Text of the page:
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Want to be a human rights electronic activist

Someone once observed that Human Rights activism must be a minority interest, otherwise the world would be a much better place ! Blackboard may be an effective way to access this minority and engage more people in this important extra-curricular activity.

This next academic term sees the launch of City of Sunderland College’s Human Rights Organisation on Blackboard. With 30,000 part-time and 4,000 full-time students, if only a half-of one percent show interest the number of activists will swell by nearly two hundred.

Many organisations involved in world development/human rights are now using on-line petitions, or even mobile phone text petitions to spread awareness of issues. Okay, a petition may not change the world overnight, but it is a useful “Trojan horse” to introduce novices to the basics of human rights activism, and the many organisations working for development. The petition is blissfully easy to complete and forward to friends, and is hopefully just the start of the new supporter’s involvement.

The next stage might see the novice accessing Amnesty International resources from the Useful Websites page and downloading an application form for the Urgent Action network, where they can send letters to campaign for the release of prisoners of conscience. On the same page, they might wander to find the sister organisation Medical Foundation for the Care of Victims of Torture and be moved to organise a fundraising activity. Maybe they want to contact their MP over a shocking case of deportation of a local asylum seeker: this is easily done online using the link.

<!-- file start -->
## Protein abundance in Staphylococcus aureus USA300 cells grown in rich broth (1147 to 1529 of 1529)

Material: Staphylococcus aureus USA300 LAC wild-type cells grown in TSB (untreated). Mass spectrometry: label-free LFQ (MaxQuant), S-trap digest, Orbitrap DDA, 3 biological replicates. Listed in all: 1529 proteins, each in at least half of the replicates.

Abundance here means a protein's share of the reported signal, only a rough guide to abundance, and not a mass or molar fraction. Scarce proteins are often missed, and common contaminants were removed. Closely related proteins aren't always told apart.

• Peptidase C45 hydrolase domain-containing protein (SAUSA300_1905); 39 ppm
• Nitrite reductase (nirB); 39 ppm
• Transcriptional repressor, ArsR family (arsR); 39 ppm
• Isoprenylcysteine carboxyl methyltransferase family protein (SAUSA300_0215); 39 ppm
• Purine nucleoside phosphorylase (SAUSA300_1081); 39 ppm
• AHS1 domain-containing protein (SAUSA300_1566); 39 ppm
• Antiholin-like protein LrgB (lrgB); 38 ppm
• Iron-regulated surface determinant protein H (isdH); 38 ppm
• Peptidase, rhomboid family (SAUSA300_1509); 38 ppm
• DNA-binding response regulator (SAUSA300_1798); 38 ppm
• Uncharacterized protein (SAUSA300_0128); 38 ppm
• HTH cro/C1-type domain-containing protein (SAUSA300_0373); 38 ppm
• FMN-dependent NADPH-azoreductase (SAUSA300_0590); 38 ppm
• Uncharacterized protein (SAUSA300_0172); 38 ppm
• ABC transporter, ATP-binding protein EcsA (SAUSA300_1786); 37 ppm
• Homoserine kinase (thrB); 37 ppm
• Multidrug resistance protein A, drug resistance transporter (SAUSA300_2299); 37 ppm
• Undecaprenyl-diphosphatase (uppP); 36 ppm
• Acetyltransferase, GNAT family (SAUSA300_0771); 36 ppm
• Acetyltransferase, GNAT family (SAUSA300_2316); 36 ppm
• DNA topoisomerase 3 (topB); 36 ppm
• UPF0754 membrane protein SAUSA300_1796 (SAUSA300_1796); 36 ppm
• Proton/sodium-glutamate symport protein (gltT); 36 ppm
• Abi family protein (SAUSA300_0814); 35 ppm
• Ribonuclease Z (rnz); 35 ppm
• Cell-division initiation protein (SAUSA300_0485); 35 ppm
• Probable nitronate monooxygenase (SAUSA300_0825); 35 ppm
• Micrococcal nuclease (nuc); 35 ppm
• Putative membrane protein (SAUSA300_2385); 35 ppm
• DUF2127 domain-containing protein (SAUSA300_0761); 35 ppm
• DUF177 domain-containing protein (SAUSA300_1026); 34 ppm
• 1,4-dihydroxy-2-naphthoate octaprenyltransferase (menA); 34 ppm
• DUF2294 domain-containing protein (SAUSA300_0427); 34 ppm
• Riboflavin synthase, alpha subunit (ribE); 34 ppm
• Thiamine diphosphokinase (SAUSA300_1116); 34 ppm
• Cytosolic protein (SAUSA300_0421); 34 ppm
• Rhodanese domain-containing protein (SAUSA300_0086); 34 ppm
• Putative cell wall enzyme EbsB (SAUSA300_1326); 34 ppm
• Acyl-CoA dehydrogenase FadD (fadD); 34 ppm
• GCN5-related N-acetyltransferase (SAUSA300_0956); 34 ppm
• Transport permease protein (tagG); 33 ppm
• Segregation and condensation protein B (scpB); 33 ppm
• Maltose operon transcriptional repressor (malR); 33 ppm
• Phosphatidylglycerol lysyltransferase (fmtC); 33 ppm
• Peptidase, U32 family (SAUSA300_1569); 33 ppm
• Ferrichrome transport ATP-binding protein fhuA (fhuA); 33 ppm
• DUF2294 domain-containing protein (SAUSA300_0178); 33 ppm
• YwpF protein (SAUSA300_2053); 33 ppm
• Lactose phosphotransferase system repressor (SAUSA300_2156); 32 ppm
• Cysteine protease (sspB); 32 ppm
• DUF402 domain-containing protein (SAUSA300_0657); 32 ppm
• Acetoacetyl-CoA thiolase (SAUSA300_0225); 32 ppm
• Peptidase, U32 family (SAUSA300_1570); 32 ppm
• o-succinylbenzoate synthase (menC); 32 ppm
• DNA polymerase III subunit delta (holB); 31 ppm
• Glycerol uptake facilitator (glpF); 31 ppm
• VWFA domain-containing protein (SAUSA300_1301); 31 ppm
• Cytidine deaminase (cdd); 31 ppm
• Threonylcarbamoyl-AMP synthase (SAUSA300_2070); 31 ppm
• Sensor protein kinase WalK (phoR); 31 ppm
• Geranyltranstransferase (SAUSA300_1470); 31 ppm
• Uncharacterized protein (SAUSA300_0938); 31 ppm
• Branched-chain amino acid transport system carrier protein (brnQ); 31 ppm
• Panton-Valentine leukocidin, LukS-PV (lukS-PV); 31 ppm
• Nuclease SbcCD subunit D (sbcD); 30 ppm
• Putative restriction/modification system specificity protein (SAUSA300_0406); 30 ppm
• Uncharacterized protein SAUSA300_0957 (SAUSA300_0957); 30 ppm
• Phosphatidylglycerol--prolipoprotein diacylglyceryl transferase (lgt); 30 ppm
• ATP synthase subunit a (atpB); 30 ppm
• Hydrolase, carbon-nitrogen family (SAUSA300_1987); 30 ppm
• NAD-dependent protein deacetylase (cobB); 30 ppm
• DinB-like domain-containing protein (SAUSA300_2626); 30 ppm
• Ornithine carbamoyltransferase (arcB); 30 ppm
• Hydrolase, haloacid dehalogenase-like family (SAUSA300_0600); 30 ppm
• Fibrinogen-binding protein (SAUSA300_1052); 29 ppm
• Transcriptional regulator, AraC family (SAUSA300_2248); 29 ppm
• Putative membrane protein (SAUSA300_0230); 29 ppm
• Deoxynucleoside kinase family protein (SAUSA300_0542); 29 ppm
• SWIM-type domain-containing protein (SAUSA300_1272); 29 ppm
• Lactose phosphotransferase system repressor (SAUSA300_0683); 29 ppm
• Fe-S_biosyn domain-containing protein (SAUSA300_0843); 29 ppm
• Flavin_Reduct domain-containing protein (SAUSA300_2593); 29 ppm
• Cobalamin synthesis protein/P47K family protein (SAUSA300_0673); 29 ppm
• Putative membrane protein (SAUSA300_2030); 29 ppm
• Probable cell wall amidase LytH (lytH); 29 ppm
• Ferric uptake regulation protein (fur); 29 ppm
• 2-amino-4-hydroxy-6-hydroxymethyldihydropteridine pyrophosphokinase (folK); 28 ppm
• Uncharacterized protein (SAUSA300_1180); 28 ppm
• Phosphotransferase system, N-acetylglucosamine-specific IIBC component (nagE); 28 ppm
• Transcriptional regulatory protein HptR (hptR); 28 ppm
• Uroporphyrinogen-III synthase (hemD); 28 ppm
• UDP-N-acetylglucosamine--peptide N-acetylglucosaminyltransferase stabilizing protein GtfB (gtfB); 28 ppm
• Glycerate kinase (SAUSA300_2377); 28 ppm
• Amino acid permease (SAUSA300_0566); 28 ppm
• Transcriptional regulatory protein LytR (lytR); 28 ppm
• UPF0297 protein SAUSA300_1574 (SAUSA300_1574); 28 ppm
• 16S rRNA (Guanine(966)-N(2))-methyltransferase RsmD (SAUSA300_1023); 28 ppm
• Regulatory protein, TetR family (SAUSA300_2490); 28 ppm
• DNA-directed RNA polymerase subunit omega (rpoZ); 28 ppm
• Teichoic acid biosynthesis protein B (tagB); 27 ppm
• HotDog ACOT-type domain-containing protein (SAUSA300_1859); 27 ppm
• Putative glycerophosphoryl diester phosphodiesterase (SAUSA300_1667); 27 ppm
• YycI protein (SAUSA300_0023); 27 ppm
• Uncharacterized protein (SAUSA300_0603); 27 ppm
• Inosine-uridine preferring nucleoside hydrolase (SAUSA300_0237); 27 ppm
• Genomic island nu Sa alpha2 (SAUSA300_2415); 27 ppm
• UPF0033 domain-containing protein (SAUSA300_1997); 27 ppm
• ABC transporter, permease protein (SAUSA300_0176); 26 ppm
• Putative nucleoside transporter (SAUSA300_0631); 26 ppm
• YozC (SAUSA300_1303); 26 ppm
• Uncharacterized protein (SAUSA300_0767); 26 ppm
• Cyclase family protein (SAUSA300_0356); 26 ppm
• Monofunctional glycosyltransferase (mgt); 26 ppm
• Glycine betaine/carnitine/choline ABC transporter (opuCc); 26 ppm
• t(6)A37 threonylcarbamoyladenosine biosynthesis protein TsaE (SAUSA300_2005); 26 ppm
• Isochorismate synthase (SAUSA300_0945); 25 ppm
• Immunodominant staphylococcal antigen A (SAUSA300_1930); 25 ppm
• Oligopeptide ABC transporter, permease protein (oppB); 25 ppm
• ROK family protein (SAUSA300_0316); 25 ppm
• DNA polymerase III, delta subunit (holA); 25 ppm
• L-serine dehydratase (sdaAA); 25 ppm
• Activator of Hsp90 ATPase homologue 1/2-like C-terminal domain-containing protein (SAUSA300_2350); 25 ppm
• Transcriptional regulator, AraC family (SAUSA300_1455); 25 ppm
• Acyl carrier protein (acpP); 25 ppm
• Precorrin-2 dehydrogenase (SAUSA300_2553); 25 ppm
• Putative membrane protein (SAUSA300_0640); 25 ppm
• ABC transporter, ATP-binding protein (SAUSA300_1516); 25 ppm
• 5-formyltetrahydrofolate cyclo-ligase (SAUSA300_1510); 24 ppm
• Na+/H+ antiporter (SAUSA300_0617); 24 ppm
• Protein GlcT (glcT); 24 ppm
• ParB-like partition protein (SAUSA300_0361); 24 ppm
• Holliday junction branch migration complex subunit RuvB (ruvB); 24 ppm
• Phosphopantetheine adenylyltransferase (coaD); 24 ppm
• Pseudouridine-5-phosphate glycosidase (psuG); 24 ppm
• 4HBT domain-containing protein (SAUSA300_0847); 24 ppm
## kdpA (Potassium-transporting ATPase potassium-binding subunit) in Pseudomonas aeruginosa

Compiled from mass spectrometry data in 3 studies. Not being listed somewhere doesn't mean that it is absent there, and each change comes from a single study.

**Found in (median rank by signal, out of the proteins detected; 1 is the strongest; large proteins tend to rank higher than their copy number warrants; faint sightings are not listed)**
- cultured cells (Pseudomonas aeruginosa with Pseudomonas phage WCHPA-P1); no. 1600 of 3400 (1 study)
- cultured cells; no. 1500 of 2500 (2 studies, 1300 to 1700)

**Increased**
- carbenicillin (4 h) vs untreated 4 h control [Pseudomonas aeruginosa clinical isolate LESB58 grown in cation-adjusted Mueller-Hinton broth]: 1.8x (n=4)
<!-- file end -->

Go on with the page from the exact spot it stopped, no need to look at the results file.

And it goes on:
At present a small group of students meet weekly at College and it may be that the next step sees the budding activist establishing contact via email and then attending a meeting.

In sum, this Blackboard Organisation has great potential for students to contact each other, publish their own materials, advertise campaigns and charity band nights, discuss topics or recruit others to the weekly group - although one could still be a supporter without ever meeting anyone!

It is not envisaged that this resource will change the world – but it should allow more students to engage in positive activities, in the spirit of, “Better to light a candle, than to curse the darkness.”

It is also an example of how Blackboard can be utilised to enrich the wider student experience, and, of course, the skills that the students acquire in engaging in Human Rights campaigning via Blackboard, such as critical thinking, on-line discussion, on-line research skills and so on, are transferable to their courses of study and a good grounding for future possible study in Higher Education.

The use of an Organisation site, rather than a Course site, also indicates that Blackboard can be used to differentiate between access to formal (qualification-related) and informal learning materials and activities.

If you would like to see the site and download any materials please visit this guest user account on Blackboard:
username:  human.rights
password: amnesty

Access will be available for one month.

Alternatively, you can simply ask your Bb System Administrator to upload the entire organization site to your own Bb installation from the accompanying zip file.

Download zip file

Any suggestions or enquiries to:

Author: Peter Mulligan

05 October 2004

VLE: Blackboard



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